France bans use of plastic cups, plates and cutlery
In September 2016, France banned the use of non-biodegradable plastic cups and cutlery, as from 2020. The ban was proposed by Europe Écologie, Les Verts, France’s green party.
In September 2016, France banned the use of non-biodegradable plastic cups and cutlery, as from 2020. The ban was proposed by Europe Écologie, Les Verts, France’s green party. The policy is part of the Energy Transition for Green Growth – a set of plans that aimed at making a more effective contribution to tackling climate change and other environmental issues. Lobbyist organisations for the packaging industry have pointed out that the policy is potentially in contradiction with EU laws on the freedom of goods and the EU’s Packaging and Packaging Waste Directive.
This is not the first time that France has prioritised stricter environmental regulation over trade regulation. In the most famous case, a 400% tax on palm oil, also called the ‘Nutella Tax’, caused uproar, with Malaysia’s palm oil board threatening action through the WTO.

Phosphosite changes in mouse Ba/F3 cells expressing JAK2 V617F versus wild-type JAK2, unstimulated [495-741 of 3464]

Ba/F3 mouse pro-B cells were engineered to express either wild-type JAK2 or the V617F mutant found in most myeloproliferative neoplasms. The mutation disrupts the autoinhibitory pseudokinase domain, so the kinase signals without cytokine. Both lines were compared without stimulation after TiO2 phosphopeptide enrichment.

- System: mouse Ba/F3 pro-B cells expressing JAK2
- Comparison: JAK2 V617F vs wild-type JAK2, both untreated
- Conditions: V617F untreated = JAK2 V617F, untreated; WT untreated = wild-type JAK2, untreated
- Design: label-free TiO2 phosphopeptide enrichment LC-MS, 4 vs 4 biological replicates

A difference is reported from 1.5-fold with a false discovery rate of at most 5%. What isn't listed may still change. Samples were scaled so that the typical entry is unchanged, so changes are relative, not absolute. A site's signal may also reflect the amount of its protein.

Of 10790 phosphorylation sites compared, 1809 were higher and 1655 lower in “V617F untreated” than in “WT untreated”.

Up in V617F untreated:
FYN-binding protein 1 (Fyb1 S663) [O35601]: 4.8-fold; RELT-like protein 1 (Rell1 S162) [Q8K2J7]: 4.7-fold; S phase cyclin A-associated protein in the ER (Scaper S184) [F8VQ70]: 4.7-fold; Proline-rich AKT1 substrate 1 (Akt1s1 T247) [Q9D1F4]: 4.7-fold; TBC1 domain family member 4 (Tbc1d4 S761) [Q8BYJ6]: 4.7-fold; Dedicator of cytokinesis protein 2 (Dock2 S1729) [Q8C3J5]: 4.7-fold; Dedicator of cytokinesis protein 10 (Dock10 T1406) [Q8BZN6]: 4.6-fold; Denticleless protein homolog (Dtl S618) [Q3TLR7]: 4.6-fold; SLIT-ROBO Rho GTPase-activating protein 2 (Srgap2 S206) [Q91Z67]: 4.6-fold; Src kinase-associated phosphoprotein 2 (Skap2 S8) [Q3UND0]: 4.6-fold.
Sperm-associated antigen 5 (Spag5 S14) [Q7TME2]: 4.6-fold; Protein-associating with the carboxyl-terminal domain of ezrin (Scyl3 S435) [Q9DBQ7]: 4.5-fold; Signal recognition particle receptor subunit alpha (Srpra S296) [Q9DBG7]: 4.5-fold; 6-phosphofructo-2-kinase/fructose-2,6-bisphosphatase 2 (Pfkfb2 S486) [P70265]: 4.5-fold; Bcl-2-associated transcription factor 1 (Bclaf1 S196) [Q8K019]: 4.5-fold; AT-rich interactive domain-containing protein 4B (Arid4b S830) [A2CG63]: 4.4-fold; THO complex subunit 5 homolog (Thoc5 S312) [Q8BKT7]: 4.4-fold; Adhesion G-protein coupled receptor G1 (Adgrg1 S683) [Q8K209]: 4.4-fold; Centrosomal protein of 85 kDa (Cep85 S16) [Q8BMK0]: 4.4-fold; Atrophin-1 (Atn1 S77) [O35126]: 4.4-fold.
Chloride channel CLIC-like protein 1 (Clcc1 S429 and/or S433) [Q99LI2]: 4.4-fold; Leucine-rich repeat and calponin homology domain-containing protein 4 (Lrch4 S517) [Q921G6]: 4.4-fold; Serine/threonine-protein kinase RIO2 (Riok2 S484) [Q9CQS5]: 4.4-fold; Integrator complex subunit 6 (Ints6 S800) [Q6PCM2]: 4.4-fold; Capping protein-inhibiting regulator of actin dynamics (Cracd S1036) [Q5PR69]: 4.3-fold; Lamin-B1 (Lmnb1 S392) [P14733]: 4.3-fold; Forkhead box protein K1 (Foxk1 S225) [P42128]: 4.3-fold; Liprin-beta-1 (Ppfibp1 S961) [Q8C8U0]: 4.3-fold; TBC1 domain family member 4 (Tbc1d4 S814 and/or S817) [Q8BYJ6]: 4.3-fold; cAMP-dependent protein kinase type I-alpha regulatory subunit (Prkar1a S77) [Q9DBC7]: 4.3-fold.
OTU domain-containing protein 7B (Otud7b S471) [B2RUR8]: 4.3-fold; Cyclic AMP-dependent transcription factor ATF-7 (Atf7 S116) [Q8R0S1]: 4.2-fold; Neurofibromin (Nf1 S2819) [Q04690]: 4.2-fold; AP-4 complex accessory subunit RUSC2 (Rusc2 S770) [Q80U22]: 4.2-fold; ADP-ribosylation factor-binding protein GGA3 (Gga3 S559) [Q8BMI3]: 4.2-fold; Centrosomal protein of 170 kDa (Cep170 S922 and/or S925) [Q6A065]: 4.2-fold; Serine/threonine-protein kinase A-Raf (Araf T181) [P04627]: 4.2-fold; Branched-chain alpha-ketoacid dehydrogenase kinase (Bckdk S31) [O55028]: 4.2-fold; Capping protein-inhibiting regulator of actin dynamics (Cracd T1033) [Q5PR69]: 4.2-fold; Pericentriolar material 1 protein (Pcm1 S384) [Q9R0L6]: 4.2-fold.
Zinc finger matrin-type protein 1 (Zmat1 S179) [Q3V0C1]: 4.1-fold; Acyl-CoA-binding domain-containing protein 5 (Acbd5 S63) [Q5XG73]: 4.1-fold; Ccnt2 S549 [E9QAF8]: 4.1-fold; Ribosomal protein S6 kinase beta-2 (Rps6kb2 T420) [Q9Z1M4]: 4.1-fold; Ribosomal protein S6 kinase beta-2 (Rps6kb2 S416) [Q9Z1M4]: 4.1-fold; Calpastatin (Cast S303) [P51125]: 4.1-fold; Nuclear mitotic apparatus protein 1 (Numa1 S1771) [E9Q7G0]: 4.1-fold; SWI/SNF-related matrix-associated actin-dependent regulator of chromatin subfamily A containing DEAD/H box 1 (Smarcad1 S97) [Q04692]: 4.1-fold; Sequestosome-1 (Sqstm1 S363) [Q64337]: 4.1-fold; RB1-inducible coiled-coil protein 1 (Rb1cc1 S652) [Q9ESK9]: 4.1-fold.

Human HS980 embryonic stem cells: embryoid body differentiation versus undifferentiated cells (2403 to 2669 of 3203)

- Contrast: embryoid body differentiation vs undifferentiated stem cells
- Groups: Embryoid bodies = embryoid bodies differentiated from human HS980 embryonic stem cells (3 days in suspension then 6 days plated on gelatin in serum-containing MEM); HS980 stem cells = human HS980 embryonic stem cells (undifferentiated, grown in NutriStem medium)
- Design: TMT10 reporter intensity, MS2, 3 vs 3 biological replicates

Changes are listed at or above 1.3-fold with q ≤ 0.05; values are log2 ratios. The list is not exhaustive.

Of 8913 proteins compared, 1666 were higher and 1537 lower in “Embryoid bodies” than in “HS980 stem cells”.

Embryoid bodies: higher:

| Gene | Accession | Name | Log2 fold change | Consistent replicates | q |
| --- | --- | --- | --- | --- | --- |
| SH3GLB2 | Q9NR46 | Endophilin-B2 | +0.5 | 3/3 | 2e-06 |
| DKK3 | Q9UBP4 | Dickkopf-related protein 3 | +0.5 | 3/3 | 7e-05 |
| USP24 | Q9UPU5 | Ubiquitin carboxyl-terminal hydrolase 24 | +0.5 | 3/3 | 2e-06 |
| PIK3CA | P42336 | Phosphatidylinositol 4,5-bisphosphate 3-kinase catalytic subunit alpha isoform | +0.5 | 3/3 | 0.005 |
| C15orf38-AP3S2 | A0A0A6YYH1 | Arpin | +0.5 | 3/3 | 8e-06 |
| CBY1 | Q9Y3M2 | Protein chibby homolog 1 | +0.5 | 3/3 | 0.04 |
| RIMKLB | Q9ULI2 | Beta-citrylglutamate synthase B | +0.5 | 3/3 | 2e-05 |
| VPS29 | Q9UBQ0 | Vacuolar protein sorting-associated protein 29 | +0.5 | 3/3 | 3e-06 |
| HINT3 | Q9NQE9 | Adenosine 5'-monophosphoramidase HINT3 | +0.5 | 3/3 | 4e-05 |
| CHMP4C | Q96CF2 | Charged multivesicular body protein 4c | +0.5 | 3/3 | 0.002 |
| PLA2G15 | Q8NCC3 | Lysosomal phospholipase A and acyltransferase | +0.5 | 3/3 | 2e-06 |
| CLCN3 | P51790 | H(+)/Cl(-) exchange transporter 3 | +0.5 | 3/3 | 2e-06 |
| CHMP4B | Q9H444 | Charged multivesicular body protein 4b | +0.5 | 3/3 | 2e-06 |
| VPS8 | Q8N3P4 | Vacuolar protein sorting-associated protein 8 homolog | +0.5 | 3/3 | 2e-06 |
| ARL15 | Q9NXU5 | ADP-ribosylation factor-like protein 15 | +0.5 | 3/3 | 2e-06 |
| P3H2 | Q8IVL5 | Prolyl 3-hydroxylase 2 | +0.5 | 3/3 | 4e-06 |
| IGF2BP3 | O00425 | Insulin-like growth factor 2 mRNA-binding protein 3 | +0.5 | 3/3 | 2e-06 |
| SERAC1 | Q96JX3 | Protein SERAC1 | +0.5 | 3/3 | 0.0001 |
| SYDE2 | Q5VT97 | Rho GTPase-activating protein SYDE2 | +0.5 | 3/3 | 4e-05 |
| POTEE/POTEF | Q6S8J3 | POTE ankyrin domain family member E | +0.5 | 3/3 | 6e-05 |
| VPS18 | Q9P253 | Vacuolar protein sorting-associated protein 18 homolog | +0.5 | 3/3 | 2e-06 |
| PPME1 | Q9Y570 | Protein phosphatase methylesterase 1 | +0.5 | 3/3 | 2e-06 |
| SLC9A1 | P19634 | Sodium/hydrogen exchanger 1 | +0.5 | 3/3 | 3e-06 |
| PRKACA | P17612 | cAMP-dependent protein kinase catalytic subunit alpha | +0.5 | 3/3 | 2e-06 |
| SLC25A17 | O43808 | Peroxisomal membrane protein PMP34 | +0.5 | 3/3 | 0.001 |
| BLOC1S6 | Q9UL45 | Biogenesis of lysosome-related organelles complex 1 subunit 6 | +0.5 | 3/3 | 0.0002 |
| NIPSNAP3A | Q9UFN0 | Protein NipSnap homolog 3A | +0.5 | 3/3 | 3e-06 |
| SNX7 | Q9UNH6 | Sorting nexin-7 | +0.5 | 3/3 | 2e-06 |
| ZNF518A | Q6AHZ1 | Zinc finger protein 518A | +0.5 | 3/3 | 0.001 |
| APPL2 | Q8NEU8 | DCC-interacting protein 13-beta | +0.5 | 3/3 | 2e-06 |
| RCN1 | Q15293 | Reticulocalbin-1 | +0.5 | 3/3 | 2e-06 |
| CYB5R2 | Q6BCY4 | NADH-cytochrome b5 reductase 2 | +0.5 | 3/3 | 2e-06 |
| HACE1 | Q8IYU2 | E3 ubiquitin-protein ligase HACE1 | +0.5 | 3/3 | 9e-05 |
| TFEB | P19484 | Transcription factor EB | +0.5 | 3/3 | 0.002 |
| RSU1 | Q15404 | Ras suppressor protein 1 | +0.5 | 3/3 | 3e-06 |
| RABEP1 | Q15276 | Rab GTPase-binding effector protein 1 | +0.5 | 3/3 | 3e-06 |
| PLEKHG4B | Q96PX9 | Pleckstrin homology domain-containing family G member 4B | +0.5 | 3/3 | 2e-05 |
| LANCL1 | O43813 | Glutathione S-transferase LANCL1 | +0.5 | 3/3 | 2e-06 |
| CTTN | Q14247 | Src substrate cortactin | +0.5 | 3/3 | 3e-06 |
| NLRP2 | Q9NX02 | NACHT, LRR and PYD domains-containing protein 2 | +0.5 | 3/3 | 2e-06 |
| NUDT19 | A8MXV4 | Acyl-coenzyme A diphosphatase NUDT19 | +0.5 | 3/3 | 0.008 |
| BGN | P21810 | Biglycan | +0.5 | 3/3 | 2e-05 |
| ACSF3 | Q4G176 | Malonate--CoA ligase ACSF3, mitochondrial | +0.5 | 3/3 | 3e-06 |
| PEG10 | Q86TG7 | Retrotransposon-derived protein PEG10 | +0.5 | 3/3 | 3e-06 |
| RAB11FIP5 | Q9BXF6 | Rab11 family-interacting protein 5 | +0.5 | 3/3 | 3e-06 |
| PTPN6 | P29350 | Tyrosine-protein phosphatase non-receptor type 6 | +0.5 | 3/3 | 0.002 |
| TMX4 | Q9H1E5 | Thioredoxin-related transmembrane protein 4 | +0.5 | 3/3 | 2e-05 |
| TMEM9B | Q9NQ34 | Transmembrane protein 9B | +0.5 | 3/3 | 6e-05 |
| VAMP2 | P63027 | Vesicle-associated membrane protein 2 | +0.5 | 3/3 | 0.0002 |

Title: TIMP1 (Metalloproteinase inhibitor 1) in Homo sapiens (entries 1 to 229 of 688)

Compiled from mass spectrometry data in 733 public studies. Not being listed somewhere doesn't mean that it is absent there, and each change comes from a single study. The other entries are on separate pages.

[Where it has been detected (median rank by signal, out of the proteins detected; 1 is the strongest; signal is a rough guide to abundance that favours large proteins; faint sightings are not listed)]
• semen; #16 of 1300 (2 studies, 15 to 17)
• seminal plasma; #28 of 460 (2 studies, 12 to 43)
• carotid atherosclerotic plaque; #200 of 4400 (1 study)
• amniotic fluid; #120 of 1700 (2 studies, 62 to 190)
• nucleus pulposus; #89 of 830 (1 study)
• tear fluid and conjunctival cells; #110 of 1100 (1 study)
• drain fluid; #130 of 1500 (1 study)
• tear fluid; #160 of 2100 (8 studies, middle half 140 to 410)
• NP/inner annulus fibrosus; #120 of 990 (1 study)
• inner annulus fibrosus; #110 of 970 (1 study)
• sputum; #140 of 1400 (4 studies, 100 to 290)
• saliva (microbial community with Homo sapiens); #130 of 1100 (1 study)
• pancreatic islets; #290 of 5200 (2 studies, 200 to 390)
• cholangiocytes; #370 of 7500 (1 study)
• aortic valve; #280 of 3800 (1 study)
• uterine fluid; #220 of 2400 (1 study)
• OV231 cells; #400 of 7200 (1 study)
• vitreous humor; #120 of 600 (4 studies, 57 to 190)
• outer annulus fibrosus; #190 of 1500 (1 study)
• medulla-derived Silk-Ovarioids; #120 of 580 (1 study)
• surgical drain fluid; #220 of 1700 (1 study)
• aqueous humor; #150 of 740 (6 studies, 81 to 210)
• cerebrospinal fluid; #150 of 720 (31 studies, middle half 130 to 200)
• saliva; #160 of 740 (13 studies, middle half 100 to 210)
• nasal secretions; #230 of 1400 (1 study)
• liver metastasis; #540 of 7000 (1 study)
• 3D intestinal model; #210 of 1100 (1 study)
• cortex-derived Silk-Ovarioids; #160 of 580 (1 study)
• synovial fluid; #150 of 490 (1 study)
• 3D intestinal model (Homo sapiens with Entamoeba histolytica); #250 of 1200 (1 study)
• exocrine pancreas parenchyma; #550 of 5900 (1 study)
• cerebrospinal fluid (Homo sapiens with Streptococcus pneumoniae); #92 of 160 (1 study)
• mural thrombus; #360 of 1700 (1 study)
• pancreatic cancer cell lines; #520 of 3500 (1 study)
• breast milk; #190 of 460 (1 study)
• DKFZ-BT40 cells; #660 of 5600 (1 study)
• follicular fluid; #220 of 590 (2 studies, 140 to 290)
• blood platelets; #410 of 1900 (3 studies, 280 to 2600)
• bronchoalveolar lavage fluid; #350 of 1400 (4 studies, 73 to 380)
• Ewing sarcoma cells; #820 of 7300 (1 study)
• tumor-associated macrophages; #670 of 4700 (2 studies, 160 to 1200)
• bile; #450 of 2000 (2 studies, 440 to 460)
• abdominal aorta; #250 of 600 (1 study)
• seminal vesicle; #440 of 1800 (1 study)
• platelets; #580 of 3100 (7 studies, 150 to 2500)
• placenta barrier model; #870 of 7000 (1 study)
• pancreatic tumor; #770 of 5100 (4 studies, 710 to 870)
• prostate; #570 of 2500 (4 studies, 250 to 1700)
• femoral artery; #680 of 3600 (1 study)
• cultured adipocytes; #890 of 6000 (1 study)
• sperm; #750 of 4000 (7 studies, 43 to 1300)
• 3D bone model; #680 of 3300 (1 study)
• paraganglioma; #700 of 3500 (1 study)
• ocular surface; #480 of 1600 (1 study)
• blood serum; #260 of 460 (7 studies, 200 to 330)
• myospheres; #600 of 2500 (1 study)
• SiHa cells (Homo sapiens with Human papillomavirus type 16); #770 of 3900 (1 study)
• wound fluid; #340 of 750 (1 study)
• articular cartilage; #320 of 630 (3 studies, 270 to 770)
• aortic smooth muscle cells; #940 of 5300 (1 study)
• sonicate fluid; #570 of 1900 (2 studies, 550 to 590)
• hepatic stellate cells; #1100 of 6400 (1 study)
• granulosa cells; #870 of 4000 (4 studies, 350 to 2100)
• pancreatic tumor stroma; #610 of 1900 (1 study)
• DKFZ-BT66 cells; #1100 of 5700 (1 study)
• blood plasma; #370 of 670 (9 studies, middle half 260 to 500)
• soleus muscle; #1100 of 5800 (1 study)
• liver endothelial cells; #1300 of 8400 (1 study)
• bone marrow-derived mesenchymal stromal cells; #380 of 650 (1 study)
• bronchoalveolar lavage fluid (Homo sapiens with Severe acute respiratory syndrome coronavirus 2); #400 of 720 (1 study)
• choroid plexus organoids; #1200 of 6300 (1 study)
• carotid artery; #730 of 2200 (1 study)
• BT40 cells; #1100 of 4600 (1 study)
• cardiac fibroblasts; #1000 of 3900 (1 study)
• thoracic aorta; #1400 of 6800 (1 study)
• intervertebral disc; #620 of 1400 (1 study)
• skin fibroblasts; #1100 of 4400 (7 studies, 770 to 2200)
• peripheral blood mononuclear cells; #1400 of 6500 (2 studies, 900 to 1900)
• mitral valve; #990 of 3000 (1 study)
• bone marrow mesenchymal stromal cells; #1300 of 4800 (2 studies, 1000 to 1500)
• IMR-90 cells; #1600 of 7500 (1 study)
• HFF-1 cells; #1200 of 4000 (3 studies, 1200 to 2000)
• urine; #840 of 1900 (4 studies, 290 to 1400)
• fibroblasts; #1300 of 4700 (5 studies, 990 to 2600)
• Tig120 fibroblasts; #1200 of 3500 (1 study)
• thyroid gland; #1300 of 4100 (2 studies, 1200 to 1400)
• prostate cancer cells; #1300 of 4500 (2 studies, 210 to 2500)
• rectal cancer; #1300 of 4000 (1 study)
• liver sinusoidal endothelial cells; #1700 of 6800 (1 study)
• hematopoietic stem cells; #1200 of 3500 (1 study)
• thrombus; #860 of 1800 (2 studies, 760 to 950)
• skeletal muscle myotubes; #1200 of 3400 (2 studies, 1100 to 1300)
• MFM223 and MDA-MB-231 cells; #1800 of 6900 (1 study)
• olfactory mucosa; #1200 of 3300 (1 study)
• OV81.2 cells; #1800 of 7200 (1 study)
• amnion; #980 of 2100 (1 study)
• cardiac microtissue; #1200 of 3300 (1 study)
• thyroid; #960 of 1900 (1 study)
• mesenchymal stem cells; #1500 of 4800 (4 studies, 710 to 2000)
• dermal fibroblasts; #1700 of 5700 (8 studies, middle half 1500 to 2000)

Europe is the world's second-smallest continent by surface area, covering just over 10 million square kilometres or 6.8% of the global land area, but it is the third-most populous continent after Asia and Africa, with a population of around 740 million people or about 11% of the world's population. Its climate is heavily affected by warm Atlantic currents that temper winters and summers on much of the continent. In the European Union, farmers represent only 4.7% of the working population, yet manage nearly half of its land area.